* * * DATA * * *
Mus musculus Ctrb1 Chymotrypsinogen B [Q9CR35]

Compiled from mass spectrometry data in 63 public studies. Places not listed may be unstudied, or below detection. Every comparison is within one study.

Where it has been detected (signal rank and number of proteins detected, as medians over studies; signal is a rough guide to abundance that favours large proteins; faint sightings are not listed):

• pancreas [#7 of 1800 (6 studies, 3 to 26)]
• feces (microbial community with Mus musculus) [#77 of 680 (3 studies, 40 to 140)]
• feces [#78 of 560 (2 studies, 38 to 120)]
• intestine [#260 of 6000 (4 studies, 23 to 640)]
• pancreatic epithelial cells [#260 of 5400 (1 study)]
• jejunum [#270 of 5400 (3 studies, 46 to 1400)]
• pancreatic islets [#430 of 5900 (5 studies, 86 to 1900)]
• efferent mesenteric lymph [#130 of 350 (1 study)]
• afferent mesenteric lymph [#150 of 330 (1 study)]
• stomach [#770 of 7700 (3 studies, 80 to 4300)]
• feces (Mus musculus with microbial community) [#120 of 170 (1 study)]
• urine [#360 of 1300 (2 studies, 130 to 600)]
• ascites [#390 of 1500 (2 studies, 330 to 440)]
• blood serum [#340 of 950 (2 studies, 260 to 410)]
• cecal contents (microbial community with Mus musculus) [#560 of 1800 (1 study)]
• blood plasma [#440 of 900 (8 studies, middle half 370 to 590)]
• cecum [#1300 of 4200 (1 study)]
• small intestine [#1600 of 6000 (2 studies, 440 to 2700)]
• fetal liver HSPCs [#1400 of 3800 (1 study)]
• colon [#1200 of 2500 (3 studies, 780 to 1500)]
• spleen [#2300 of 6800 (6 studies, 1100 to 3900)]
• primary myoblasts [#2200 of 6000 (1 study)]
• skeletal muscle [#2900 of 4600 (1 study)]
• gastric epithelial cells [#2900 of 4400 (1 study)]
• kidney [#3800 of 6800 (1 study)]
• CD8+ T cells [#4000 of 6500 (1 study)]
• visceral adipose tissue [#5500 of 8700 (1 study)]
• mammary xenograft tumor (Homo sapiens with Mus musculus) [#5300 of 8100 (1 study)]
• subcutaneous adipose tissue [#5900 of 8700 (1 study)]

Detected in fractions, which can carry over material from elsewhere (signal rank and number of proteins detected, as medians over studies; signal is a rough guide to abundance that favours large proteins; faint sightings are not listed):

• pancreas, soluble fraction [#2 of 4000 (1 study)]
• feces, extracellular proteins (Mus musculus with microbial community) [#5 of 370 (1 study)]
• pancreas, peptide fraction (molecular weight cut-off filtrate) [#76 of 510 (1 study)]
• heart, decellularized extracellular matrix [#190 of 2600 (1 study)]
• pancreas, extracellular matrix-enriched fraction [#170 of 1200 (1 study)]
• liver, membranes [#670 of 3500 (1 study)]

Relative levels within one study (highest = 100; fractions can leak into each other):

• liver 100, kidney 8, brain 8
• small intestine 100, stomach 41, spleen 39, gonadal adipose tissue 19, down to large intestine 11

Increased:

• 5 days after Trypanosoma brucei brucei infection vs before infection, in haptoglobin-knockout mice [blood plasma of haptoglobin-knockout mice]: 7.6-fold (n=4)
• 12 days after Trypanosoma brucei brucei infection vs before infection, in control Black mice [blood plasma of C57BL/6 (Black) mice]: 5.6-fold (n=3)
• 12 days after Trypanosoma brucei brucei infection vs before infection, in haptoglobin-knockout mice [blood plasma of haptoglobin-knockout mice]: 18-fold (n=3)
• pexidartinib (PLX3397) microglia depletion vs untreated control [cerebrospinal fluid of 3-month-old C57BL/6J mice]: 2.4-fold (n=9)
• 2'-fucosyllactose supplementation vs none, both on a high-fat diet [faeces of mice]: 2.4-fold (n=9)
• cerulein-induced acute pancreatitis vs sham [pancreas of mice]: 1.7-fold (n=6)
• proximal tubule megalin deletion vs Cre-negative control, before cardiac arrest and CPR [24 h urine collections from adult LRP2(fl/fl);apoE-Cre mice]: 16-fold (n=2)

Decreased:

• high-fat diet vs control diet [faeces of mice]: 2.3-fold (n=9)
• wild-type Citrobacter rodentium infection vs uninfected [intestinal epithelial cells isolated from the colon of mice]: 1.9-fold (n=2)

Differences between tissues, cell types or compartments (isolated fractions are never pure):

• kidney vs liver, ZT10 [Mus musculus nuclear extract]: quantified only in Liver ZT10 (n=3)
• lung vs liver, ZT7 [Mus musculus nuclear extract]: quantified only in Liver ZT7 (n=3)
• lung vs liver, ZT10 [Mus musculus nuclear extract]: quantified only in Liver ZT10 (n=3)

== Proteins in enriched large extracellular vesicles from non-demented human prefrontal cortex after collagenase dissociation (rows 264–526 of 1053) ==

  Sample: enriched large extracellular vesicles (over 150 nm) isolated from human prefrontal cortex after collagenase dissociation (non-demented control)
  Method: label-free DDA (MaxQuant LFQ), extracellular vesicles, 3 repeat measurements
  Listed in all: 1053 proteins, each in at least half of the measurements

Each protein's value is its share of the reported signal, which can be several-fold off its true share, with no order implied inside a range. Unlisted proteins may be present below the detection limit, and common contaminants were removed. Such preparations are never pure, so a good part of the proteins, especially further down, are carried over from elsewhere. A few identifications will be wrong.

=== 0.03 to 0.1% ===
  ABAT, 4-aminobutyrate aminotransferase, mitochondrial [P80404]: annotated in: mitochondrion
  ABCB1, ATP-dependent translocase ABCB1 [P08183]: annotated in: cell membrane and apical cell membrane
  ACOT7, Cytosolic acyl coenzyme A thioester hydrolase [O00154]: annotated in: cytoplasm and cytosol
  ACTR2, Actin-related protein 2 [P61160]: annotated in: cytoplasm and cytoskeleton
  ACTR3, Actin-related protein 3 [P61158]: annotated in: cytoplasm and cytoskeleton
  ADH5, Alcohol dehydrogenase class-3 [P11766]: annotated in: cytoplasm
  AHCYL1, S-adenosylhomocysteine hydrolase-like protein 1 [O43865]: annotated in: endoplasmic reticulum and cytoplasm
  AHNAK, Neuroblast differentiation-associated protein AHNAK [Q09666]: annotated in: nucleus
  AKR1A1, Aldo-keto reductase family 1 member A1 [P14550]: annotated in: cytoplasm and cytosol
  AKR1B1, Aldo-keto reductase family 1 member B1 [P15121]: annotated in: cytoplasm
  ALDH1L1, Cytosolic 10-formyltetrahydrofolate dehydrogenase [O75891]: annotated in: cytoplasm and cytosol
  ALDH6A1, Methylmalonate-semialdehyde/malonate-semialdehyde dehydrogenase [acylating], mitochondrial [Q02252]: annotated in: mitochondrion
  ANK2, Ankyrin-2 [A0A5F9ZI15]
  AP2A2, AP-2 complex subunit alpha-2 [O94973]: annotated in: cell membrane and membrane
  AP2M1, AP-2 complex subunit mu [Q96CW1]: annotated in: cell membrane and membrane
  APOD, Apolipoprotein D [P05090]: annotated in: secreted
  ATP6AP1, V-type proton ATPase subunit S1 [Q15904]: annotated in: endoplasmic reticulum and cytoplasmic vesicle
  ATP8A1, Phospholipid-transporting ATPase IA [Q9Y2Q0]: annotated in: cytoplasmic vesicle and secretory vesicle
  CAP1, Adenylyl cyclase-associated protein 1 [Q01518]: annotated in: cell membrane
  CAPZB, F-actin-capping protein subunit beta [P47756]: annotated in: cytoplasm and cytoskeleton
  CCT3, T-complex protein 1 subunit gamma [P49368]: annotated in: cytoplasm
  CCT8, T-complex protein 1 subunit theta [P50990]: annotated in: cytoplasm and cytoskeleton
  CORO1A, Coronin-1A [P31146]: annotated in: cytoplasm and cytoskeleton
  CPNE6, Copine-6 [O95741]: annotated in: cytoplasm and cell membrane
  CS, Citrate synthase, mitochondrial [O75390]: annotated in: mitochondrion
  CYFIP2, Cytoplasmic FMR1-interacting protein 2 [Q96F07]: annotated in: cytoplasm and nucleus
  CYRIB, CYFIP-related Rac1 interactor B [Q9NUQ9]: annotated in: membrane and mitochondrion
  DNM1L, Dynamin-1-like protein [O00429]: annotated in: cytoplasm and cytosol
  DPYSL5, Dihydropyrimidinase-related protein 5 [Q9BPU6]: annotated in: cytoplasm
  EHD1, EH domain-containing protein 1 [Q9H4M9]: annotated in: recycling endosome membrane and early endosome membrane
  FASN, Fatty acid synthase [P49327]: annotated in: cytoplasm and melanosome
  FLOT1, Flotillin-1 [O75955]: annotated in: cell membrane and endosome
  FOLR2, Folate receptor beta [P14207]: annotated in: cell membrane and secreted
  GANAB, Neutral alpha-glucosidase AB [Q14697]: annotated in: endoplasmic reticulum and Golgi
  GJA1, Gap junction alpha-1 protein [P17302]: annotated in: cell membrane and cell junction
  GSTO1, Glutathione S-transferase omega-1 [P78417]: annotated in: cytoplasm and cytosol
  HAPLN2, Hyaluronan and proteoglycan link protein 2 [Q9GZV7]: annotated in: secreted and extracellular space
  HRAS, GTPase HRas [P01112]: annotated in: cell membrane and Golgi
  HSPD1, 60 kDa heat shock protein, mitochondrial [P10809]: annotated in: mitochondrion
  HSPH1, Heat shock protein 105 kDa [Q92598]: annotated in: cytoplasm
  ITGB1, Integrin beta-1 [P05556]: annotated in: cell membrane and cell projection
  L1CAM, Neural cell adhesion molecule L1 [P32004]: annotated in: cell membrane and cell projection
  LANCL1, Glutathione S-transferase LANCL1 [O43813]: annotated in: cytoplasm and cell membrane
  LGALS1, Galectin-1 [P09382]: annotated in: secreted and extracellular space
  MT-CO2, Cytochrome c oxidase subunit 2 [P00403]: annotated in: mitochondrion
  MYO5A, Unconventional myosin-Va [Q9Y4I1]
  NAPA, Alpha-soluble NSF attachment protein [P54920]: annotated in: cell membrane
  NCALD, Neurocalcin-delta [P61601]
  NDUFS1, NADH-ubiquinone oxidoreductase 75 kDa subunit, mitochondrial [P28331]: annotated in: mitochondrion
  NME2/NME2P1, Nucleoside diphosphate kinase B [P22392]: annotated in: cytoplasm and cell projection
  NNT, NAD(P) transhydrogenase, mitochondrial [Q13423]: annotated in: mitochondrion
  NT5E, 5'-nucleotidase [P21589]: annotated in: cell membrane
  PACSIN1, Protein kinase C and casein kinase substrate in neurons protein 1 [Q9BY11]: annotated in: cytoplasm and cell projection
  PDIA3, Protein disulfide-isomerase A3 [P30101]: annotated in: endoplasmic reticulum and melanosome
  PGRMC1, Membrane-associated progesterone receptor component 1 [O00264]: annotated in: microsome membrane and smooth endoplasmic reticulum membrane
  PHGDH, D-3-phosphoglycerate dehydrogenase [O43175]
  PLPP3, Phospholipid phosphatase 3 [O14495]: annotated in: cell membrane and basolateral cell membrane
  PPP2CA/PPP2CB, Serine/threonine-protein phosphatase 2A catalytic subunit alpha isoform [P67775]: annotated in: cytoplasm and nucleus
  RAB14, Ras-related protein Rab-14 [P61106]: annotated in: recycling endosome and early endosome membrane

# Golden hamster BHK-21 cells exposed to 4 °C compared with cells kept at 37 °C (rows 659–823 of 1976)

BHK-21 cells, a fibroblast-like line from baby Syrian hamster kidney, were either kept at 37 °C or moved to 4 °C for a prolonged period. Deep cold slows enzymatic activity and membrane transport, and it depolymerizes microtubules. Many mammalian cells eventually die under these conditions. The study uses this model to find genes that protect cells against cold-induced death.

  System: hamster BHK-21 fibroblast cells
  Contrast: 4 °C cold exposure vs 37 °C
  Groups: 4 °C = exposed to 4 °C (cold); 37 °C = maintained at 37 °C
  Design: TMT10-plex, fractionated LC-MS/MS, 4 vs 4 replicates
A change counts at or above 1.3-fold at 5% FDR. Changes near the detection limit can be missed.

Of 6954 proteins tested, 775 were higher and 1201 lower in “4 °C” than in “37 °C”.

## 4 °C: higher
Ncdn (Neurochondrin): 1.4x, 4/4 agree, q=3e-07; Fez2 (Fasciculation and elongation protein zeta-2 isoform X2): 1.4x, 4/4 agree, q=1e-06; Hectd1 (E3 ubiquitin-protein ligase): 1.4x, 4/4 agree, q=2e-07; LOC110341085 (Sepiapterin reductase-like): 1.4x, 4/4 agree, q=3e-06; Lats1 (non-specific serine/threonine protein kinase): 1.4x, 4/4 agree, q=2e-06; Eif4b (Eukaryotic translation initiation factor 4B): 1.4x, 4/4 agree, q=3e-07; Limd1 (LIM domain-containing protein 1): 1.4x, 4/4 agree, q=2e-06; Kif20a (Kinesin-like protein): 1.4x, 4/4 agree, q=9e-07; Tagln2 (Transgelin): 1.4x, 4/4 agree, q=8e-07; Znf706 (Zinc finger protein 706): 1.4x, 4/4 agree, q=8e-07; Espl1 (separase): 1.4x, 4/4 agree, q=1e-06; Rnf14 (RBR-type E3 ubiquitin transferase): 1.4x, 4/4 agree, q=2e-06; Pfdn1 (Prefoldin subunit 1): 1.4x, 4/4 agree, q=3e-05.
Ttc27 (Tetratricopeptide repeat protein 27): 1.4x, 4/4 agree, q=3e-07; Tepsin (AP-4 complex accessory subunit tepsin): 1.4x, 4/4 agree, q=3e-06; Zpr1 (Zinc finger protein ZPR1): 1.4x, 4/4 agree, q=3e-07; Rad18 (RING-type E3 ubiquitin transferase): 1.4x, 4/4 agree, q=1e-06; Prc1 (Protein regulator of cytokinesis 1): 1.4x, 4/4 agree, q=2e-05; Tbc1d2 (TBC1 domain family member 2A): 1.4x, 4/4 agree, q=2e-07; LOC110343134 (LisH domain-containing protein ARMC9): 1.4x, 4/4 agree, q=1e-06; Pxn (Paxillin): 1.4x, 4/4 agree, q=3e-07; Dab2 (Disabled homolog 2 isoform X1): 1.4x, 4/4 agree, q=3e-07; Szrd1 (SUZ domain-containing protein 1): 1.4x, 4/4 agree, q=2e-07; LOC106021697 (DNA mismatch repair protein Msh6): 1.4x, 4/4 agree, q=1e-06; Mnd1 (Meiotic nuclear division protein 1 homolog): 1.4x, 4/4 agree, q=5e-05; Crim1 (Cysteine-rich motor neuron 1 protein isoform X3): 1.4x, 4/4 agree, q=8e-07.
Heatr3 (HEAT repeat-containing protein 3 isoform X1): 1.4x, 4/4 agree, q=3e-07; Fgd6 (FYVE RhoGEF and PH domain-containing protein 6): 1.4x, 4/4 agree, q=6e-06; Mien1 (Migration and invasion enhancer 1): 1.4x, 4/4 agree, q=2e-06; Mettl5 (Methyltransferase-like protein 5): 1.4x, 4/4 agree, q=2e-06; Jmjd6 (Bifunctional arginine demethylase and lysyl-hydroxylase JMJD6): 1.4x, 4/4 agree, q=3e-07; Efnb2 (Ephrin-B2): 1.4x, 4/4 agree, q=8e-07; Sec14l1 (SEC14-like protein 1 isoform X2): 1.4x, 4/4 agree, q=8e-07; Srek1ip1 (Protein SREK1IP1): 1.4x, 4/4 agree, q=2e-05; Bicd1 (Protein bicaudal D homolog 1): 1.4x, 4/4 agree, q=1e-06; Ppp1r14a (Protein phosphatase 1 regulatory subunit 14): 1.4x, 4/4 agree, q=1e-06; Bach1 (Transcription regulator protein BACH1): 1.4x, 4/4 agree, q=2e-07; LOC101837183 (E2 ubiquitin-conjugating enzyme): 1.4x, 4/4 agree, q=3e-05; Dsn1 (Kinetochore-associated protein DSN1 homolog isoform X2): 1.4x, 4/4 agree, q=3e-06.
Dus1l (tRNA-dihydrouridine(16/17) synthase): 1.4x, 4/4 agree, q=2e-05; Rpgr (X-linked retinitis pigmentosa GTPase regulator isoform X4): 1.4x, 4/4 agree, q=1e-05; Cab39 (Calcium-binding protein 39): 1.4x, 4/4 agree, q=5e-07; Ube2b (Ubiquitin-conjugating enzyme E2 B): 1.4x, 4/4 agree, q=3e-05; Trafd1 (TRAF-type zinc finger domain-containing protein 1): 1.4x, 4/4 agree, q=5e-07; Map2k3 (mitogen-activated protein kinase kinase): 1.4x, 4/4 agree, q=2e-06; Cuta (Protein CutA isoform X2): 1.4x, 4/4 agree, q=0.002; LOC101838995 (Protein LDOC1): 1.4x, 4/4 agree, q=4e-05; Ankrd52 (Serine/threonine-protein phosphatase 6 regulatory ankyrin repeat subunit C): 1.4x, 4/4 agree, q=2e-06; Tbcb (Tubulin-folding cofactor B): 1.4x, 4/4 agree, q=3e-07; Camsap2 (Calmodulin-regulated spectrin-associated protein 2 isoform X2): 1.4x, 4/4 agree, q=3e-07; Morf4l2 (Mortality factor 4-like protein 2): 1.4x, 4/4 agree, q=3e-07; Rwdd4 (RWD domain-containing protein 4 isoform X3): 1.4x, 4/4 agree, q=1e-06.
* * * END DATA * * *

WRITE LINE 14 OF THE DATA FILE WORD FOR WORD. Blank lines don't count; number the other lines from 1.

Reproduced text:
• feces (Mus musculus with microbial community) [#120 of 170 (1 study)]